Representing Landscape – Exploring the continuum between Realism and Abstraction

In art, there is no solid line between realism and abstraction, rather, they exist on a continuum which has been explored by various artists and art movements throughout the past one hundred and fifty years.

Every work of art – whether strictly realistic, completely abstracted, or somewhere in between – is built upon certain aesthetic devices such as value, colour, composition, shape or the texture of the material itself. In a representational work these aesthetic devices are firmly attached to the subject, giving it the descriptive structure necessary to be perceived as the actual subject. But, as the work becomes more abstract, the narrative subject becomes less obvious and the visual experience shifts increasingly towards the aesthetic devices themselves.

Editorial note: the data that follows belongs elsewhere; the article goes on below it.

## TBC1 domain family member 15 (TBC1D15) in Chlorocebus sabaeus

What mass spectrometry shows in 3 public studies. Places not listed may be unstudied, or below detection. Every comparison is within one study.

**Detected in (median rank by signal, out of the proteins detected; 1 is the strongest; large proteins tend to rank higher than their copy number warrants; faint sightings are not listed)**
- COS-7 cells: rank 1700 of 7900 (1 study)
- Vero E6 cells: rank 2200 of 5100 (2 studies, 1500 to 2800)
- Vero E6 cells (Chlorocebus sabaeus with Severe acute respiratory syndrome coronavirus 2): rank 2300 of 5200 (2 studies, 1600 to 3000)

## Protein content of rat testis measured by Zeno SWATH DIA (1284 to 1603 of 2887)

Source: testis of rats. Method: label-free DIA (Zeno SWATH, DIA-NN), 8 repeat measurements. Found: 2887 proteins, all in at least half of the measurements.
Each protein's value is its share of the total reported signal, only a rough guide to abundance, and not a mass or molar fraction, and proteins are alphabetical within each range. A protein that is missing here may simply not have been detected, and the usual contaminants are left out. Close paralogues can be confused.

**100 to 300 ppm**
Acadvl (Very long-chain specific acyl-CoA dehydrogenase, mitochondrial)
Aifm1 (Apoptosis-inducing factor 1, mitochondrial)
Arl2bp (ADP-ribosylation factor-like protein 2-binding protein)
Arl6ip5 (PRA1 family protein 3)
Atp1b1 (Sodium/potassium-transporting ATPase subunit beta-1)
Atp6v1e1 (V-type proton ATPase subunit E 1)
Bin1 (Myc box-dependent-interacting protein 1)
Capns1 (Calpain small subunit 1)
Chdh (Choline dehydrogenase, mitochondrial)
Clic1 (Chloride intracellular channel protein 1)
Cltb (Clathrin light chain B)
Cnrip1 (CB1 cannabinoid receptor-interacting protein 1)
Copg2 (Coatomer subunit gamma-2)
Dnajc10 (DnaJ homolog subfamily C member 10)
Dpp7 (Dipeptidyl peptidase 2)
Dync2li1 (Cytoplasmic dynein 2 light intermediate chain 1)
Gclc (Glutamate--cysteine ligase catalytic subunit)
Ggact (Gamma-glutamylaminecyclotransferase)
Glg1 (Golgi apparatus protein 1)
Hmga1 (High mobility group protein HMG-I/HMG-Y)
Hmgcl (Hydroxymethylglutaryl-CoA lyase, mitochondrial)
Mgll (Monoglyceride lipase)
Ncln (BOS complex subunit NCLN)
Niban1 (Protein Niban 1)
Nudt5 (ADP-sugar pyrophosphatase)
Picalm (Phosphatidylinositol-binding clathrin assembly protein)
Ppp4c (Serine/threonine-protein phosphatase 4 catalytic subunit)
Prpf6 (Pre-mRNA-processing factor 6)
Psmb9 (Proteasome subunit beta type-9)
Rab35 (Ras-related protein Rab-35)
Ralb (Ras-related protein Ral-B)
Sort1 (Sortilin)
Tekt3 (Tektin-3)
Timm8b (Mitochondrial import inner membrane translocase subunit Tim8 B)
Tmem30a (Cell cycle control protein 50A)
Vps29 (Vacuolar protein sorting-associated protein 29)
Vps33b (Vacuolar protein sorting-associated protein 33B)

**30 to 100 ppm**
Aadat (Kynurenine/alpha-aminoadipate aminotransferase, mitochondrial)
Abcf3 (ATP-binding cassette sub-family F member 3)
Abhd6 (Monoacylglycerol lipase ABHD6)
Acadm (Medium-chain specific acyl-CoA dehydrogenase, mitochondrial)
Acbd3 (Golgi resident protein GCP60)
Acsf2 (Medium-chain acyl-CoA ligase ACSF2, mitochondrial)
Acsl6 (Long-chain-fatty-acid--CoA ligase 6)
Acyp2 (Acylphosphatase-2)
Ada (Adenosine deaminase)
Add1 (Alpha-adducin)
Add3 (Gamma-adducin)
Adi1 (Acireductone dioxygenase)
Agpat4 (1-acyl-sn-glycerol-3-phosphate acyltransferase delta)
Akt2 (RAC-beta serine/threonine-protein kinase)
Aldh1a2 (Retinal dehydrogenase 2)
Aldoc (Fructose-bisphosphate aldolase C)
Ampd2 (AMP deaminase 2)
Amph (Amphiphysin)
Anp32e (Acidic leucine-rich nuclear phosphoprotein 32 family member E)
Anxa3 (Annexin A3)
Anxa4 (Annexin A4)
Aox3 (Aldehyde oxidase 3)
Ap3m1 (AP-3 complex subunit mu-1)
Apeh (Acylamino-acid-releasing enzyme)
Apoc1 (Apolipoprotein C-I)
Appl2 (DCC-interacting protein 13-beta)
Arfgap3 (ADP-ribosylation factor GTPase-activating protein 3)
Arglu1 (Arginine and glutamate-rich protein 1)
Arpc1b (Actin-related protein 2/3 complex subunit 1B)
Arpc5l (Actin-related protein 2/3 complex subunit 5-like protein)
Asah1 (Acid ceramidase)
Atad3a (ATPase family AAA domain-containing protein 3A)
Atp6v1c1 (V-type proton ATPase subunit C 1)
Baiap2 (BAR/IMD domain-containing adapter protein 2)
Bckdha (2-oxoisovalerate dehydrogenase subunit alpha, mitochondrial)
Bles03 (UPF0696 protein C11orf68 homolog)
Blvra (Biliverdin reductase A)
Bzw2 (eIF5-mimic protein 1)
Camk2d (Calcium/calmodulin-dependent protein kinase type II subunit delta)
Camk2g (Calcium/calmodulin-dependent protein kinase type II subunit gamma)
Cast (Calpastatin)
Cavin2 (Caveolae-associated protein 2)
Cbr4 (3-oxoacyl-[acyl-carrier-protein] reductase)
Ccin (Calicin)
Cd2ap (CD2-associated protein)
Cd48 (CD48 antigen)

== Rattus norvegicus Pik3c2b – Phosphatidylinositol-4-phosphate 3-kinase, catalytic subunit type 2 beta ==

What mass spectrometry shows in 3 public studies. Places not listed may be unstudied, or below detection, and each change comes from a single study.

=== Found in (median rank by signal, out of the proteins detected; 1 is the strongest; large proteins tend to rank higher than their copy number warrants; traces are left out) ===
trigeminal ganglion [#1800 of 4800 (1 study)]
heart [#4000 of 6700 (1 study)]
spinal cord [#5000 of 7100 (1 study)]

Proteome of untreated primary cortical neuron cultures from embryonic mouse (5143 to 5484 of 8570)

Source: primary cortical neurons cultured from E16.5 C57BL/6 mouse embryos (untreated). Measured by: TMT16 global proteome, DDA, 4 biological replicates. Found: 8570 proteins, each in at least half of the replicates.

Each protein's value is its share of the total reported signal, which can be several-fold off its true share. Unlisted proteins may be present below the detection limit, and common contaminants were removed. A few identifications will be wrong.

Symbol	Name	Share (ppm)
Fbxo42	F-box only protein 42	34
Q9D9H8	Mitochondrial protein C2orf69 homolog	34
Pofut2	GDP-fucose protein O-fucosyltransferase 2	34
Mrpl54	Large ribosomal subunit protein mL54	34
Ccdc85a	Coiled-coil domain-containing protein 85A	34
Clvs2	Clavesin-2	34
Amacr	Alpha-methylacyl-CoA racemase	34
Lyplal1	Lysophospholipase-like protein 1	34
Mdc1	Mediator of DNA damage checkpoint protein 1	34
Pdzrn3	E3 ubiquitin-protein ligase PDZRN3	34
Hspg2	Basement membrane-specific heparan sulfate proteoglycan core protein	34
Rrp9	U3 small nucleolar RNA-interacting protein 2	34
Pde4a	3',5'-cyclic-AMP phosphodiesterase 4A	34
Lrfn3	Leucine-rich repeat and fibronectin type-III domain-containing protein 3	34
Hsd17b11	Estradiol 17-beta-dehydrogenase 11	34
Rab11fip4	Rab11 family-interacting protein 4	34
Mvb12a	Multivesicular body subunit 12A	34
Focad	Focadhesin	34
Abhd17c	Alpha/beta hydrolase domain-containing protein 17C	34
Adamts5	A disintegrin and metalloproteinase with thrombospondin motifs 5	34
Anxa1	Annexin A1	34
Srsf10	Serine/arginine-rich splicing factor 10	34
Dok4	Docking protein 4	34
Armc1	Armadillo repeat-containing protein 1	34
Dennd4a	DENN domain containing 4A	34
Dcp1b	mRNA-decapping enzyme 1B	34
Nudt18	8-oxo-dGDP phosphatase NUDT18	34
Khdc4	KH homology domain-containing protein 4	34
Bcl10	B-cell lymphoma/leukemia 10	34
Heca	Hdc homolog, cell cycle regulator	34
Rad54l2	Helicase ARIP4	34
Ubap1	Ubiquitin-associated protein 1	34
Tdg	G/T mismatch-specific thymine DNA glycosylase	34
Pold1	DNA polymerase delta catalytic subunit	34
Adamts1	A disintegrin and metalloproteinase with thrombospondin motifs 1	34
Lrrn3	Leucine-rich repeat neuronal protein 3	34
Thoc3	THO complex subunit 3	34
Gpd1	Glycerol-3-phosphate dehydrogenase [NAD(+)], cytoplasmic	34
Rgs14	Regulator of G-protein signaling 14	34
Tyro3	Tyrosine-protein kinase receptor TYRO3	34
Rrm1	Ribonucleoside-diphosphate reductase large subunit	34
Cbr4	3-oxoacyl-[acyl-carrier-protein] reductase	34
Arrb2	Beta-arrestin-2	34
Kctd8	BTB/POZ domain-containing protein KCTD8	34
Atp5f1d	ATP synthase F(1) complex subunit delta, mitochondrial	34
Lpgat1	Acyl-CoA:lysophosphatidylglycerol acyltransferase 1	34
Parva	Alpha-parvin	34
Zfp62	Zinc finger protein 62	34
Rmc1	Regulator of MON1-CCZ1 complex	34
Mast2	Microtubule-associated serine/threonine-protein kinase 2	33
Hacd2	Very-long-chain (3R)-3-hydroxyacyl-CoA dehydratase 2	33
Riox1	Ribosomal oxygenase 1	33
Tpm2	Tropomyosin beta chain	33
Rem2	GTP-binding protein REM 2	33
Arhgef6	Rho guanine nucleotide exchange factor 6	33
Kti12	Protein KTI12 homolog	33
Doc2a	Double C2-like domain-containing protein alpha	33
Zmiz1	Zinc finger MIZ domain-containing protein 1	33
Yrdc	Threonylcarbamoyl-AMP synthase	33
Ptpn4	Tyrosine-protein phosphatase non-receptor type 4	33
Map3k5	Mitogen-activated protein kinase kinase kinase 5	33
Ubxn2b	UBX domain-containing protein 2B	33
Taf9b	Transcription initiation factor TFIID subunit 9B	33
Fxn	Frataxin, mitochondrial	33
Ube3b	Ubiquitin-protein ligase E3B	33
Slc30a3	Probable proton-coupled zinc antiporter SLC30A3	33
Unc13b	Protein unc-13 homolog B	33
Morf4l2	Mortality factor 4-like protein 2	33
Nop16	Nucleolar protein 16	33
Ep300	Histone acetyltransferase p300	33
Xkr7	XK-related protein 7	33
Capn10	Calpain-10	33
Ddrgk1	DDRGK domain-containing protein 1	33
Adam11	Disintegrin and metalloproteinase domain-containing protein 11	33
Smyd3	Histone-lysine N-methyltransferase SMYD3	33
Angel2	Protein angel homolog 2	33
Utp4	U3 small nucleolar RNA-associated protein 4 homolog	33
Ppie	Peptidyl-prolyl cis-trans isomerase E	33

In this project the artist has been exploring the representation of landscape on a continuum between Realism and Abstraction in order to aid development of a personal visual language.

The artist has worked at various points on the continuum in a variety of media, exploring the practice and processes involved to inform his own practice.

With acknowledgement to the history of landscape representation in Western Art, and a life-long love of countryside, the images here represent a small part of this personal exploratory journey.

All images were developed from sketches and photographs taken on walks in the Dorset countryside from May to December 2020 during Covid-19 lockdown restrictions.